Nonfiction

The Many Facets of Flowers

By Jordan Hales

Flowers are bright and colorful. They’re light in the dark. They’re the sun when it’s set. They’re life even after they’ve been plucked from their roots. Their floriography tells the story of each individual flower. They’re medicine and celebration. They’re grief and “Get Well.” They’re art and floral fabrics. They’re wild and assorted.

Flowers are peaceful and calming. They’re relatable. Tough and delicate. They make sense in life—in a field, a vase, in the hands of a newlywed, the ear of a child. They decorate and they grow. They bring joy and comfort.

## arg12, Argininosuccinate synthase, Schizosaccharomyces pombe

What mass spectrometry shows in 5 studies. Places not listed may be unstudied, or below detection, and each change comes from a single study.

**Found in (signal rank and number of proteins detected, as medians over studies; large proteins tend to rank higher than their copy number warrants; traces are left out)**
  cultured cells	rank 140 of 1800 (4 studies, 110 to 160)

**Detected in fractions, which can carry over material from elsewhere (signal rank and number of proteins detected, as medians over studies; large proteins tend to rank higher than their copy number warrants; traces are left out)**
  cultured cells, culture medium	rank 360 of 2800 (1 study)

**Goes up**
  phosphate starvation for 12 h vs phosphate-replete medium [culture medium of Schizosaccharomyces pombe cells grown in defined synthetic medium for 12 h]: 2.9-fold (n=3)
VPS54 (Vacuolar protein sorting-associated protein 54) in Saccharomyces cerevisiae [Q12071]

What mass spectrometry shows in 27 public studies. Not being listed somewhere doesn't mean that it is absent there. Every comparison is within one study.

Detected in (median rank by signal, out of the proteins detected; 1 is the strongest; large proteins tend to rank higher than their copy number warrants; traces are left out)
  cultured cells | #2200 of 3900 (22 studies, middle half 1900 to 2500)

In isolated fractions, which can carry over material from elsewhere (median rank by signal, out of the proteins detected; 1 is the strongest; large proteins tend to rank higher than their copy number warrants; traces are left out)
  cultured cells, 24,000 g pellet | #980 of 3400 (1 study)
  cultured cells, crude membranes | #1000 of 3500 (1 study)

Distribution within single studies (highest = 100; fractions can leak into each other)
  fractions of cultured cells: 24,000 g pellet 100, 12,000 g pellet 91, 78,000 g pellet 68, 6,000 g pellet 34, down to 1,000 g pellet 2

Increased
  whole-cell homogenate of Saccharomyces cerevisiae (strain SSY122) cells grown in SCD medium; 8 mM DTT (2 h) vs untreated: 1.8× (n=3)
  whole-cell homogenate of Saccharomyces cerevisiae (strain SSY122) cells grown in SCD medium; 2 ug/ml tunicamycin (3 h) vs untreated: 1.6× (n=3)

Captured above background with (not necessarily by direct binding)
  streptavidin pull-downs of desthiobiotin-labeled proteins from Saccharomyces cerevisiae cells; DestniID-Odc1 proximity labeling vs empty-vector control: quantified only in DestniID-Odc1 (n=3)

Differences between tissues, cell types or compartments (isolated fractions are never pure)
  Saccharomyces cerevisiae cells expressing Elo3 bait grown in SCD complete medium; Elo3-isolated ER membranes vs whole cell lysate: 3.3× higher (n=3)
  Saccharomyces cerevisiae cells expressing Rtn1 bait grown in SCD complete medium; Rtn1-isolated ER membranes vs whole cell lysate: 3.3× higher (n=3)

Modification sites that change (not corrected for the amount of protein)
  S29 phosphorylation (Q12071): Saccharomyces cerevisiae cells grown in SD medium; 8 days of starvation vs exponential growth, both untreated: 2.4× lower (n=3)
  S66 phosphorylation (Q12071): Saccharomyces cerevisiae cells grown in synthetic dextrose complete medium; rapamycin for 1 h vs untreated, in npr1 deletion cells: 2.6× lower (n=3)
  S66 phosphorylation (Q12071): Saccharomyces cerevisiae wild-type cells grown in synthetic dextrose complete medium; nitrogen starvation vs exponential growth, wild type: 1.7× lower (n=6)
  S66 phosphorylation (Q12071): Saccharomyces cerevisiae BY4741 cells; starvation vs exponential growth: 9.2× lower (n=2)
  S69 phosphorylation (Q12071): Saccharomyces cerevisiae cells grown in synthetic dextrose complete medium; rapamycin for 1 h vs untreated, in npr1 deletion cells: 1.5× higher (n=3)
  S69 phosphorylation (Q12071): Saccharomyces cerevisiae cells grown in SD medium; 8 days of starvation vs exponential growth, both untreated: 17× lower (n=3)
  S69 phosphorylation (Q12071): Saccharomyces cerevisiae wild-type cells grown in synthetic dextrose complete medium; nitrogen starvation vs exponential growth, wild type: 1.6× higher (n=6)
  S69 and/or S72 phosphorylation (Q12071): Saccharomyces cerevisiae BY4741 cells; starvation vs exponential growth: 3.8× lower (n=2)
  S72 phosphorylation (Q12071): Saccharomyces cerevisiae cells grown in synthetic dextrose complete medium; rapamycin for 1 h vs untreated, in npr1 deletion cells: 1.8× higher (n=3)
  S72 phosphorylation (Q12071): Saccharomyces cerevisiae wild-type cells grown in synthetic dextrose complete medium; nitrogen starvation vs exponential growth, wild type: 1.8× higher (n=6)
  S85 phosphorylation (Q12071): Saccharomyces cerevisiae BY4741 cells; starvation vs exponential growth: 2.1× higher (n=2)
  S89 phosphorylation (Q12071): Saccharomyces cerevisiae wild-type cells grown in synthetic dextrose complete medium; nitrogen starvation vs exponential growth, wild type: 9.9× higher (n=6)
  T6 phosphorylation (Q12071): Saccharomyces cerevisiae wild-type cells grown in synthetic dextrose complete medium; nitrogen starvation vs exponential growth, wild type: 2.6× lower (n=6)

Flowers are appropriate for every emotion and occasion. Tears from eyes and dimples next to smiles. They’re a simple gift in small moments—or extravagant in grand moments.

Flowers are many things, for many people. They’re multi-faceted. They are not static. Flowers should be admired for their ubiquitous beauty. They should be endlessly appreciated.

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